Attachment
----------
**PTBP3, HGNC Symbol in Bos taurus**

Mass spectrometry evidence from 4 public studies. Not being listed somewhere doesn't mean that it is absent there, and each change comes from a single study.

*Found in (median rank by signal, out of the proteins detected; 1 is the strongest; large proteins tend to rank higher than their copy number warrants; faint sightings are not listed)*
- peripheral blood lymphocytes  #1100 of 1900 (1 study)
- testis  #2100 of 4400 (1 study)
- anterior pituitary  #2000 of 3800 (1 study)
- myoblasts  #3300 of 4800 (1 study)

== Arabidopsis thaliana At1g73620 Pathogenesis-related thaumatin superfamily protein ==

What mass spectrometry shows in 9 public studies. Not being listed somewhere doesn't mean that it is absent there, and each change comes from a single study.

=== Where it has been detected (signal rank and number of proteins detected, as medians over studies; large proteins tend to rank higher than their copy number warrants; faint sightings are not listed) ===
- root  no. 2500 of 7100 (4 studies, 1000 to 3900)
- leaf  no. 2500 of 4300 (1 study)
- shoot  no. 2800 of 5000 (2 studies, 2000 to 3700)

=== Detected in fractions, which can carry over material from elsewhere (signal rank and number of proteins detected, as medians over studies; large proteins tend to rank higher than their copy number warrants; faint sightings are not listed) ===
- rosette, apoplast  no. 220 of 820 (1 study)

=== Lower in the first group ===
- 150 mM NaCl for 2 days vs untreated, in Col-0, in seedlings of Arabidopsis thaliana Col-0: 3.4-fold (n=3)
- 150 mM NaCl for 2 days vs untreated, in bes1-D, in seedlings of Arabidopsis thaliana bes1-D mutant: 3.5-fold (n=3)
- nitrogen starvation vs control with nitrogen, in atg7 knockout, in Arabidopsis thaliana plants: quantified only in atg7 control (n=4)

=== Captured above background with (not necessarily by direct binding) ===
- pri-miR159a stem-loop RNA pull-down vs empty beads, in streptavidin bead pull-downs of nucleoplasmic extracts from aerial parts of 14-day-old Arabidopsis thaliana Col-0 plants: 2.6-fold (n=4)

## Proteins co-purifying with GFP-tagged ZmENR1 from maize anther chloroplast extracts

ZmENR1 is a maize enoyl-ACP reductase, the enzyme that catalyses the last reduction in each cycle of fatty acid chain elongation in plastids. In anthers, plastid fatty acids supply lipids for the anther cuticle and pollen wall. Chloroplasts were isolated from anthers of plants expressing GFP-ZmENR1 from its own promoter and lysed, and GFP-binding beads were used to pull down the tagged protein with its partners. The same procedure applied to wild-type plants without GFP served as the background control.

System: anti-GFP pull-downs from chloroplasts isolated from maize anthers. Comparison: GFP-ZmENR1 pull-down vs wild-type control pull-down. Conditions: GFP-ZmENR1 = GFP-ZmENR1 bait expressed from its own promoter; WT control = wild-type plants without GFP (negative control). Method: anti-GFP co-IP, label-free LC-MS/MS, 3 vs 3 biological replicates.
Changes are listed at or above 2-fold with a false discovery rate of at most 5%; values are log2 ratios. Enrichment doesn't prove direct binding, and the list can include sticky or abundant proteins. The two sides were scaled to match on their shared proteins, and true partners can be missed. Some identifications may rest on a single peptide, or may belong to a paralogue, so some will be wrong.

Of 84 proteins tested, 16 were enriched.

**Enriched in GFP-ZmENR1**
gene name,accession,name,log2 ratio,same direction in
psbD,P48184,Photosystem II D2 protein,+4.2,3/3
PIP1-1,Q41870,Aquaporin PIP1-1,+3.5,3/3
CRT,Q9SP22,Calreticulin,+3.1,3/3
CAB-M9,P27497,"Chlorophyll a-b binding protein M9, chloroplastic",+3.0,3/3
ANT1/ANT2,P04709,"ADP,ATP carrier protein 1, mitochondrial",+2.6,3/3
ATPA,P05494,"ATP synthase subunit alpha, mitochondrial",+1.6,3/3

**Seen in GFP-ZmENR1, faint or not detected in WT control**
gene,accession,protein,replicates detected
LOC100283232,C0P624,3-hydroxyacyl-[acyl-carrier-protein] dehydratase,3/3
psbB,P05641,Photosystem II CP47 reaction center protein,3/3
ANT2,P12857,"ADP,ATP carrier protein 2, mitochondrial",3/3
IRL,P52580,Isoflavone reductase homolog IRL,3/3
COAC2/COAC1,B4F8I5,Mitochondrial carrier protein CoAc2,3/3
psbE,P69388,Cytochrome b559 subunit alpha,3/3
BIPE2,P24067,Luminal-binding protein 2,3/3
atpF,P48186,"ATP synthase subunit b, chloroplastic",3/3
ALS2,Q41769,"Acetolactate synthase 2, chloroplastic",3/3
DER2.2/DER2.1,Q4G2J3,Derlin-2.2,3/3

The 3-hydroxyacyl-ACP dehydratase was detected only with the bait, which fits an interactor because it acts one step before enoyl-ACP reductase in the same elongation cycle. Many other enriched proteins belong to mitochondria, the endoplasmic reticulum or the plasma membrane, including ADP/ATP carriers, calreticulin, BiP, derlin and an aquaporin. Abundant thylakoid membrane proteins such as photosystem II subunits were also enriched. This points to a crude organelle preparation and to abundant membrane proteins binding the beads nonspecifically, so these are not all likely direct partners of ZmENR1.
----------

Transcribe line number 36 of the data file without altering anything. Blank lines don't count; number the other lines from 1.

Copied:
gene,accession,protein,replicates detected